A Quart of Ale± #35
Moving on over to craft with a variety of IPAs, inc. 2 Big Bangers.
Salt “A Different World” No Coast IPA 5.4%, 440ml can via Bradley’s
From a brewery that is roughly equidistant between the west coast and the east coast of England, comes this No Coast IPA. But the No Coast on the can refers to the US and the beer purports to bring the best of both American styles together.
Colour is a light amber and you’ll see - you’ll have to peer through the cloudiness - loads of bubbles streaking up towards a rapidly vanishing head. Aromas are citrusy. The first sip is quite promising and the promise is maintained as the citrus is balanced by a finely honed bitterness.
Enjoyed this superb beer, like the feel of it, its flavours, and the results of the balance between hops and malt. Probably impossible to reconcile the two main US styles but this is indeed a worthy attempt. And, in any case, the result is an excellent beer in its own right. Is there any Irish brewer doing something similar. By the way, is there a Mid-West style?
They say: SALT is a micro-brewery on a mission to unify heritage and modern brewing. Our homeland, the UNESCO village of Saltaire, was built by a super-progressive pioneer of workers' rights in the 1800s. We adopt the same progressive spirit through our modern brewing styles. The inspiration of our forefathers can be seen in our name, throughout our brewery, and the textiles used to name our beers.
Quite a few SALT beer names are associated with textiles, including Seersucker, Alpaca, and Ikat.
Hops (Kettle and Dry-Hop): Mosaic, Citra, Amarillo, and Centennial.
Malts: Pale, Oats.
12 Acres The Far Side Hazy IPA 5.1%, 440ml can via Ardkeen Store
Colour is a mid-orange, hazy as you’d expect from the name. Soft white head keeps up appearances for quite a while as micro-bubbles gush upwards. This “New England” style contains some oats and there’s a creamy mouthfeel. It is heavily hopped though with Simcoe, Mosaic, Citra and Amarillo, yet the results seem toned down so the fresh hops, from the late additions, are not very obvious. Banana seems to be the main tropical fruit. Not bad but not my favourite IPA from the brewery. I’d prefer the Make Hay.
They say: The by-products of the brewing process are the spent malting barley grains, spent hops and excess yeast. All of these by-products will be used as animal feed on our farm, resulting in zero solid waste from the brewing process and a full life-cycle of our ingredients. This ensures a sustainable environmentally-friendly process from ground to glass.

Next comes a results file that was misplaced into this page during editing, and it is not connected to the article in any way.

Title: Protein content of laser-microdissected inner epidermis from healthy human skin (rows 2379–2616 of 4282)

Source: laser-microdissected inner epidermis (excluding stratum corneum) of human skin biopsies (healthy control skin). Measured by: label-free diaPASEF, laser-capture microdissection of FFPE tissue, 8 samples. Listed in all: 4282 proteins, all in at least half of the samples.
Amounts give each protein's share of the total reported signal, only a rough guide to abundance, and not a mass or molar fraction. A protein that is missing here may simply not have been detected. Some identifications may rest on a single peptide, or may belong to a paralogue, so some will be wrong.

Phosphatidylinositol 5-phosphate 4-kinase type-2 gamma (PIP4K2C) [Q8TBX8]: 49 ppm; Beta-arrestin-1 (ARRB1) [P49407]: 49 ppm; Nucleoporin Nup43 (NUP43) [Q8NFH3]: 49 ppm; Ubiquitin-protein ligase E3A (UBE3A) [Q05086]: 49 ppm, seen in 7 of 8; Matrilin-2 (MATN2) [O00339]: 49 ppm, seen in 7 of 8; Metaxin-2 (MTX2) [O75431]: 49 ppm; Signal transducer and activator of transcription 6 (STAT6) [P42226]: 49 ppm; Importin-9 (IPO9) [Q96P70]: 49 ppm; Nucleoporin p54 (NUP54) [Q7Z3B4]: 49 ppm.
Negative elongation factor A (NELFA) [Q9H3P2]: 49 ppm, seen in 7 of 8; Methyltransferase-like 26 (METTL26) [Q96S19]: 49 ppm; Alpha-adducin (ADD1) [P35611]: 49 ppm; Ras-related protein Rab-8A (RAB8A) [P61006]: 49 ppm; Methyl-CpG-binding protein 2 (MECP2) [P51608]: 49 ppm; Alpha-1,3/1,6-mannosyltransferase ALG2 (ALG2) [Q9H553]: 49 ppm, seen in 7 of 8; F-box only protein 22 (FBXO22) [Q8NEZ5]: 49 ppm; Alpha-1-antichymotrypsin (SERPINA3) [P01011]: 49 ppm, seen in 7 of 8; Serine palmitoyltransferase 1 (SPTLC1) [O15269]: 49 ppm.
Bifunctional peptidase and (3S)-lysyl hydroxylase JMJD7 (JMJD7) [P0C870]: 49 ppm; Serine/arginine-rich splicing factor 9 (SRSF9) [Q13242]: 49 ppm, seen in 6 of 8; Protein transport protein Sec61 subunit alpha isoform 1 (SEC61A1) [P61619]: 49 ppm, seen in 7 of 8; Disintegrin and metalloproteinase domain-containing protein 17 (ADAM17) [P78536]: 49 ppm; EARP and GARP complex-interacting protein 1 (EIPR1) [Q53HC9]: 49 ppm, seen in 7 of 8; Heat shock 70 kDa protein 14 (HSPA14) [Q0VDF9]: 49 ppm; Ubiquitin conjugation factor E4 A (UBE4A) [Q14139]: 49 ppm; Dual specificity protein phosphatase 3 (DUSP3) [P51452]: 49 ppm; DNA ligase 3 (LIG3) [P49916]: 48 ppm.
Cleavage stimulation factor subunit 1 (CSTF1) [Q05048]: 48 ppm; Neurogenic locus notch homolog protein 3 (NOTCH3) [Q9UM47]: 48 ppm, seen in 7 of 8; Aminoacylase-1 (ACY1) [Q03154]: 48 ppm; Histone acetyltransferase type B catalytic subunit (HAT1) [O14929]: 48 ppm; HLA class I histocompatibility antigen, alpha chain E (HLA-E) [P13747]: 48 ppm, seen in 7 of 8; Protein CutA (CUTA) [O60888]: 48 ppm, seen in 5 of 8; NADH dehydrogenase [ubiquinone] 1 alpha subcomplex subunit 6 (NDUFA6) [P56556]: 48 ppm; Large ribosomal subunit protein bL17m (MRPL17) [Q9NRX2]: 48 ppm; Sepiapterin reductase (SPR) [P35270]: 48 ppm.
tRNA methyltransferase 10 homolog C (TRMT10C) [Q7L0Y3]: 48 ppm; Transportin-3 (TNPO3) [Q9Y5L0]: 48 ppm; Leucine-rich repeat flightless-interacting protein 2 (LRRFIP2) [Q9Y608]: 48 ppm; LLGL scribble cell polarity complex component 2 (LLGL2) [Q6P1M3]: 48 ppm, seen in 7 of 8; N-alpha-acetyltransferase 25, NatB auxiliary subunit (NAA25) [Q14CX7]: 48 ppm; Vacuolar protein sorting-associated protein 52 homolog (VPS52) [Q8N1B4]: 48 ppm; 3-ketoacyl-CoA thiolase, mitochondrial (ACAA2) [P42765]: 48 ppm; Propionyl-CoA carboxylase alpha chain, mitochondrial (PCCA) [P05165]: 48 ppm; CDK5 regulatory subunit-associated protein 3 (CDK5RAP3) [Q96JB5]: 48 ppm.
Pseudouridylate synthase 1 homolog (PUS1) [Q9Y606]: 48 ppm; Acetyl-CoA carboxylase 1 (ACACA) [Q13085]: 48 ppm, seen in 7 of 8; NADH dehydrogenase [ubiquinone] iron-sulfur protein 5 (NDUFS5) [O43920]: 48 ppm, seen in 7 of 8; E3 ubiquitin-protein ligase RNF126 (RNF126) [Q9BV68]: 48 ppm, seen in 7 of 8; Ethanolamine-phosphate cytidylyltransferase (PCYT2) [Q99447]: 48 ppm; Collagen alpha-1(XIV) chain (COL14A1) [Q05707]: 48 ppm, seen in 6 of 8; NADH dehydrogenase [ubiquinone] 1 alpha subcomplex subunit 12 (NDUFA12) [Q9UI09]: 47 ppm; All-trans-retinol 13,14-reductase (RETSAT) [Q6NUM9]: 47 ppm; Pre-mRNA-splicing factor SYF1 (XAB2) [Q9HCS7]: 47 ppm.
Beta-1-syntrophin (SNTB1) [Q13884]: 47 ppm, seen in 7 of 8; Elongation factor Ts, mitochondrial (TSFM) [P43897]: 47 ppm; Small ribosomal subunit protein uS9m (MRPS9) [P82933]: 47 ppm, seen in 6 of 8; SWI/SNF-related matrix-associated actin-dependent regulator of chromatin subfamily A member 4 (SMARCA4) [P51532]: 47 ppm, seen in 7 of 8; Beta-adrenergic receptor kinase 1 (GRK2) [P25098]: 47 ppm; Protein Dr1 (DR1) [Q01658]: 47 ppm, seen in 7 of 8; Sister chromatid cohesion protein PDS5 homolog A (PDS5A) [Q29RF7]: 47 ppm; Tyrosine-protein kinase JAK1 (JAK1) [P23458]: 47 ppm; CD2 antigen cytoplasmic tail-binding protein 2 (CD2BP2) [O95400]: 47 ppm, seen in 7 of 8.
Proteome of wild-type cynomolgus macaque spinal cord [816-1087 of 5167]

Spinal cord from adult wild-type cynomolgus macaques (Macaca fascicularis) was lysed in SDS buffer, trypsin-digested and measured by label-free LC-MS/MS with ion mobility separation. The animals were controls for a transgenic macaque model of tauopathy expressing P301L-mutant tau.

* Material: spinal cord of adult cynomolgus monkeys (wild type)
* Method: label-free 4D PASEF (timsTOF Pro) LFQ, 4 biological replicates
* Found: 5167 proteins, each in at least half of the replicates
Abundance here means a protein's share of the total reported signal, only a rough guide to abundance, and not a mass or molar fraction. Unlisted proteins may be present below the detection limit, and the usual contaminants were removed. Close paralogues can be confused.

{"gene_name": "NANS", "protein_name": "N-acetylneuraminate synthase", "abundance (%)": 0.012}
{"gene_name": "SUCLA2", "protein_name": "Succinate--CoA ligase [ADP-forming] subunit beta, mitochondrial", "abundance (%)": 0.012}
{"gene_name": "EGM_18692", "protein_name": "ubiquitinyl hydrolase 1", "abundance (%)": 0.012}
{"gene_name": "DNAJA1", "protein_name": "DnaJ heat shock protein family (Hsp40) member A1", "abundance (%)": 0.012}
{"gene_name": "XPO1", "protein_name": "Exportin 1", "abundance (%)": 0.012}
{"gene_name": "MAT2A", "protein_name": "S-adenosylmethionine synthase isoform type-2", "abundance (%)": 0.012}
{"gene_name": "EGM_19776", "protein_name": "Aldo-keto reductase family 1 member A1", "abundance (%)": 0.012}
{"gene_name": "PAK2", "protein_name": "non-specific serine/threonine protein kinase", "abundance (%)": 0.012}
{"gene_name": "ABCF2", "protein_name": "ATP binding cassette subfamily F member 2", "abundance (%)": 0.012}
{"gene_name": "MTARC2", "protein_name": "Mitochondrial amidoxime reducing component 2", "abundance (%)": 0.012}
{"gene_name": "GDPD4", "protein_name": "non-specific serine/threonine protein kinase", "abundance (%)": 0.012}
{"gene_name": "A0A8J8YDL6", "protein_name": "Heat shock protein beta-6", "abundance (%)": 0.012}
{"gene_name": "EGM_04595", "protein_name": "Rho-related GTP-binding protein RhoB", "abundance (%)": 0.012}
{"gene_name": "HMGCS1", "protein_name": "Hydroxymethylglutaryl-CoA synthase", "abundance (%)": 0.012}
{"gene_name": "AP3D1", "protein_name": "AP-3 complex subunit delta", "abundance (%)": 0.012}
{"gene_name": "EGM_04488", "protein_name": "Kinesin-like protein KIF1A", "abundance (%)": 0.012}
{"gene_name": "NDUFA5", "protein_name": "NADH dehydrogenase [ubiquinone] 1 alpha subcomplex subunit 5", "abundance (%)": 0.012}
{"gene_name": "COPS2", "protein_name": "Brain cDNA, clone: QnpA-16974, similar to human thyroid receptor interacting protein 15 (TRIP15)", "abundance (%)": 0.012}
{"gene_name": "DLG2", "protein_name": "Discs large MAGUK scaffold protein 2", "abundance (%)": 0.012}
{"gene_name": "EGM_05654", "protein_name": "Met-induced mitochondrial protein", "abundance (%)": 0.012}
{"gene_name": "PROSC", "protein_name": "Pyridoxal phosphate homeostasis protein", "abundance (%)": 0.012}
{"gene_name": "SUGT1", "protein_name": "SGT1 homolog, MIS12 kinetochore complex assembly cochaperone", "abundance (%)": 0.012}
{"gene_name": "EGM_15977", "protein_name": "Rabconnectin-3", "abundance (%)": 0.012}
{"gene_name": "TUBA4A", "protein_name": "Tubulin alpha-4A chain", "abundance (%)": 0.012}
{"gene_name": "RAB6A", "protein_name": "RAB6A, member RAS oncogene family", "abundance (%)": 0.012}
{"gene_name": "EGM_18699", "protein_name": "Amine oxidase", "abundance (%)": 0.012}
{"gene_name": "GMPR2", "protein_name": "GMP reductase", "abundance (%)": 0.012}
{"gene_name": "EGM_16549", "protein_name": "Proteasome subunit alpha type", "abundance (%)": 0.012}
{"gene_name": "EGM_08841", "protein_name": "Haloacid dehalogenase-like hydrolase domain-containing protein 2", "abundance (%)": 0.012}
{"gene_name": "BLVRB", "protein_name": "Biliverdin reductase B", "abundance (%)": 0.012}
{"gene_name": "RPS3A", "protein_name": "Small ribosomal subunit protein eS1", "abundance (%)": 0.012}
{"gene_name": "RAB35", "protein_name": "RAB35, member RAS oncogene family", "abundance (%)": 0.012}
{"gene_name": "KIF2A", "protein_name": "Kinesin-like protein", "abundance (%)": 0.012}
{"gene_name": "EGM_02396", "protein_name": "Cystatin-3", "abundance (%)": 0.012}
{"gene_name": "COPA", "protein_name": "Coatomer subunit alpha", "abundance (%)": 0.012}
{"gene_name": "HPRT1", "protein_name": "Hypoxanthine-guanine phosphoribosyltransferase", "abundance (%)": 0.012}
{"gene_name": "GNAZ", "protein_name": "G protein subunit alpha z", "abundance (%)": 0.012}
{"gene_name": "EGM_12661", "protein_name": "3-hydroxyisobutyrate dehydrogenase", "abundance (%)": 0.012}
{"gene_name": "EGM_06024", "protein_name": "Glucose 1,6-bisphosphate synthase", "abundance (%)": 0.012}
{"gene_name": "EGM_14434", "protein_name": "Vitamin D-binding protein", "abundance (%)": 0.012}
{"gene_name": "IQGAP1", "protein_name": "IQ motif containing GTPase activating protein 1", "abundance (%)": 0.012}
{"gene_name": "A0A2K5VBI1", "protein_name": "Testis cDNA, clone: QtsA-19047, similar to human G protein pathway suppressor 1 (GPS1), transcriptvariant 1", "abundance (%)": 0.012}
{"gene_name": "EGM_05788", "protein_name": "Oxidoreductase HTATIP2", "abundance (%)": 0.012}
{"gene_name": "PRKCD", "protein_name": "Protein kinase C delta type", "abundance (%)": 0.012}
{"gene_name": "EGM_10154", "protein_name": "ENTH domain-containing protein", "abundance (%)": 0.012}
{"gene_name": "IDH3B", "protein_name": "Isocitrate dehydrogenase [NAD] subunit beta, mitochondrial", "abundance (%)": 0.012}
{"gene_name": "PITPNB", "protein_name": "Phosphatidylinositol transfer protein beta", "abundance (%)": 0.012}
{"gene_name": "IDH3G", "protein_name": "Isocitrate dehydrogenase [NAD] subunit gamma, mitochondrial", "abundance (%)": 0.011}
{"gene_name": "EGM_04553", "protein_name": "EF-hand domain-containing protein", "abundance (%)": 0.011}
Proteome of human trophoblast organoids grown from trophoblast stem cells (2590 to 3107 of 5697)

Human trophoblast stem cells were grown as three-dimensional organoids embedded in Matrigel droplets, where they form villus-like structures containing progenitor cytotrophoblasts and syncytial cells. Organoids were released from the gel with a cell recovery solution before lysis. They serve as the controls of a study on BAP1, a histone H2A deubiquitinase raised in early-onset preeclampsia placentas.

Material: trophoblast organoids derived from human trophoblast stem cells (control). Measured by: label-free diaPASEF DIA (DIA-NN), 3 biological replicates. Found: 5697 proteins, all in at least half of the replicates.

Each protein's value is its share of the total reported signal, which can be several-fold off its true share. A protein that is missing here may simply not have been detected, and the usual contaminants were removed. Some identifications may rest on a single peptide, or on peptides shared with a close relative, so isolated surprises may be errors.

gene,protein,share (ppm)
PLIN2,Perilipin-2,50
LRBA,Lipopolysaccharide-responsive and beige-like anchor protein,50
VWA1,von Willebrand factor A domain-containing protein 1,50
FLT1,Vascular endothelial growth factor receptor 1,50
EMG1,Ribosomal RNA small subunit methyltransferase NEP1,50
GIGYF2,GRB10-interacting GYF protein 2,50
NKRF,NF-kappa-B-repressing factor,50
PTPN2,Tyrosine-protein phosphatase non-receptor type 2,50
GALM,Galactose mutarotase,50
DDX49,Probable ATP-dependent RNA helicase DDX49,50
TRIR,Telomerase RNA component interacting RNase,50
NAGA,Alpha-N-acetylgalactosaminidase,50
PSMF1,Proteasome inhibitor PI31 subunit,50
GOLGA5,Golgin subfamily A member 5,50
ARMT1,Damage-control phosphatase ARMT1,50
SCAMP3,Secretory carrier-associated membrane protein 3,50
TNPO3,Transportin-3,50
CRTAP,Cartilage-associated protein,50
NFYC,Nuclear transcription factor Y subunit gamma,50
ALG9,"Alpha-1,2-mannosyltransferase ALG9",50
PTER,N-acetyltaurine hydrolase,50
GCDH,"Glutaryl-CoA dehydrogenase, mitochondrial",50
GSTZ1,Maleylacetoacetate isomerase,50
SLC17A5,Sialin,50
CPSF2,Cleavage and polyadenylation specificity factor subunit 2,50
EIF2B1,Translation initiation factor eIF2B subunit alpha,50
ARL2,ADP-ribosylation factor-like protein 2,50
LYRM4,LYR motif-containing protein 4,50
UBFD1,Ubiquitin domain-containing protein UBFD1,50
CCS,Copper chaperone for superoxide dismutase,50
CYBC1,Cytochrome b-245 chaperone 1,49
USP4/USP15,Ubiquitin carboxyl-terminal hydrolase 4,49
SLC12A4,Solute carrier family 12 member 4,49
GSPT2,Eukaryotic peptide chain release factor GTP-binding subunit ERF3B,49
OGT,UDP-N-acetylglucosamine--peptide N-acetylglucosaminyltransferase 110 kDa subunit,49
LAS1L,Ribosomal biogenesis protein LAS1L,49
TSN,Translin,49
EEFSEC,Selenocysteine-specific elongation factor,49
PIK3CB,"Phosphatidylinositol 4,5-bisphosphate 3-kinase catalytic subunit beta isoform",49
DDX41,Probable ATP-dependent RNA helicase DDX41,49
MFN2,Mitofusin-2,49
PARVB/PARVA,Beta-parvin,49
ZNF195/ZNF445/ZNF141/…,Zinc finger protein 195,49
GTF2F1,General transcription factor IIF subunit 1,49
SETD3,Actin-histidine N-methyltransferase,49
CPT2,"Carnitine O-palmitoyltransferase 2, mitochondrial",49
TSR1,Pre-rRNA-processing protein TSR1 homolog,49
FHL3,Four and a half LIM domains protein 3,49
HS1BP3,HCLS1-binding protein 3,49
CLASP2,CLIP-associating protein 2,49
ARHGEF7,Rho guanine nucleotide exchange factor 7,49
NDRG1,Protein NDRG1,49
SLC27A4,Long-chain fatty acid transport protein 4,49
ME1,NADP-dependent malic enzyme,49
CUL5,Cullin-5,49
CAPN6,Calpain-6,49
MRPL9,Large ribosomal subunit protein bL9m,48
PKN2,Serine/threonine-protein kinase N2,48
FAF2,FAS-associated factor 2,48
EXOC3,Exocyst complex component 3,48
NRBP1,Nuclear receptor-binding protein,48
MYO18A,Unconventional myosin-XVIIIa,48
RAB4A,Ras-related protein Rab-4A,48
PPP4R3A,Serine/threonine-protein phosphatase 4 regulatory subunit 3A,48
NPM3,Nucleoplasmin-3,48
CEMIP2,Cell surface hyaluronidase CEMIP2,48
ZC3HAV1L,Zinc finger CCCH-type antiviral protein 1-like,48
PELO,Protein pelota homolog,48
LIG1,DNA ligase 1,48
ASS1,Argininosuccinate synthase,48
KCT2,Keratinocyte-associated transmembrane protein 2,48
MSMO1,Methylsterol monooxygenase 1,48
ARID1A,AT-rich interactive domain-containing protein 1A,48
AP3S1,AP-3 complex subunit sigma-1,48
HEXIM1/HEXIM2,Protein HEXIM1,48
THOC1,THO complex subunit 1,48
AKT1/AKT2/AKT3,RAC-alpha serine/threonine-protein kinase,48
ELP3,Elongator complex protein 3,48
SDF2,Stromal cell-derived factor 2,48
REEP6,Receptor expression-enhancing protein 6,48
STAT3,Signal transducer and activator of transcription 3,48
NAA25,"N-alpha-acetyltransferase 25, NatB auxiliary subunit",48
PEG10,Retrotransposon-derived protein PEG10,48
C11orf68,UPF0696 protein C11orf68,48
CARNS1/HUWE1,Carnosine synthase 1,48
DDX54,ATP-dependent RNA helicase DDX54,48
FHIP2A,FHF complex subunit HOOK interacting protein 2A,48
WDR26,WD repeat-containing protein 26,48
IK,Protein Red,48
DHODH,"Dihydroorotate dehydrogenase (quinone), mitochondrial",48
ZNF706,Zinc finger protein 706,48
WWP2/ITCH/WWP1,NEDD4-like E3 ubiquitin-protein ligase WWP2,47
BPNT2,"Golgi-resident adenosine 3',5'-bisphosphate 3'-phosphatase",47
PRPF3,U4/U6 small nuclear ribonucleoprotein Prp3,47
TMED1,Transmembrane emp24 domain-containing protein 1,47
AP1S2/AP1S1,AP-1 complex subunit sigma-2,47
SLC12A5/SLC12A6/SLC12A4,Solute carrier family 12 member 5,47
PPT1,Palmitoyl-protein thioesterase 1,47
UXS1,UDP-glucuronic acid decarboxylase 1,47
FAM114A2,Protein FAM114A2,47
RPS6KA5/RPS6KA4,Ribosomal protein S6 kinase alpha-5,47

McGargles Francis’ Big Bangin’ IPA 7.1%, 500ml bottle via O’Donovan’s
Francis comes to your glass in a bright mid-gold colour, streams of bubbles rising towards a head that has little staying power. This “modern take” on the US West Coast IPA style has been “hopped to hell” in genteel Kildare with US hops Mosaic and Simcoe and so “tropical fruits” are more or less guaranteed and they appear first in the aromas.
The tropical character continues on the palate where the Marris Otter malt also shows up well. And a fruity yet dry finish follows. Quite a good finish, quite a good beer but do note that high alcohol count. It’s not called Big Bangin’ for nothing.
What’s in a name? This is my first McGargle. I ignored these beers for years, thinking it was a Trojan horse from one of the majors, a mockeyah (a good old Cork word for pretender) craft beer. However, it is produced, along with other lines (such as the Crafty series that you’ll find in Lidl), by Rye River Brewing which is listed in the Beoir directory. Must say though that while this IPA appeals to me, the McGargle name does not (nor for that matter does Crafty - haven’t bought one yet). First impressions and all that.
They say: Tropical assault, restrained malt, gentle balance, fruit finish, unfiltered, unpasteurised, natural refermentation may occur, best served chilled.
Dot Brew “Throw Away Play” DIPA 8.2%, 440 can via Bradley’s
Pull the tab on this one and you get a message: Hops be here. The aromas are full of them. Colour is a murky amber, not much to seen in there. Pretty dense too on the palate with the hops, Citra and Vic Secret, keeping their secrets close in a concentration of complexity.
Thought I might get a hint or two on their website but nada there other than a request for €300.00 of your euro “to join the fun”. They are based in Dublin but, being guerrilla brewers (apparently), can turn up anywhere. This is a quote from them, on fourcorners.ie: “We are adopting maturation and blending techniques from the Whiskey and Wine industries and applying them to break the boundaries of beer production.”
The label gives some info: “Full and fruity - Vermont Ale Yeast, Malted and flaked oats and double dry hopped with a healthy amount of Citra and Vic Secret.” I did see somewhere that they do a session beer, might try that next if I can find it.
They use a lot of barrels and do lots of collaborations. Redmond’s of Ranelagh, Bradley’s of Cork, Wicklow Wolf, and Brú Brewery, were among recent partners. And it seems as if most of these collaborations are high in ABV. As is this “Throw Away Play”.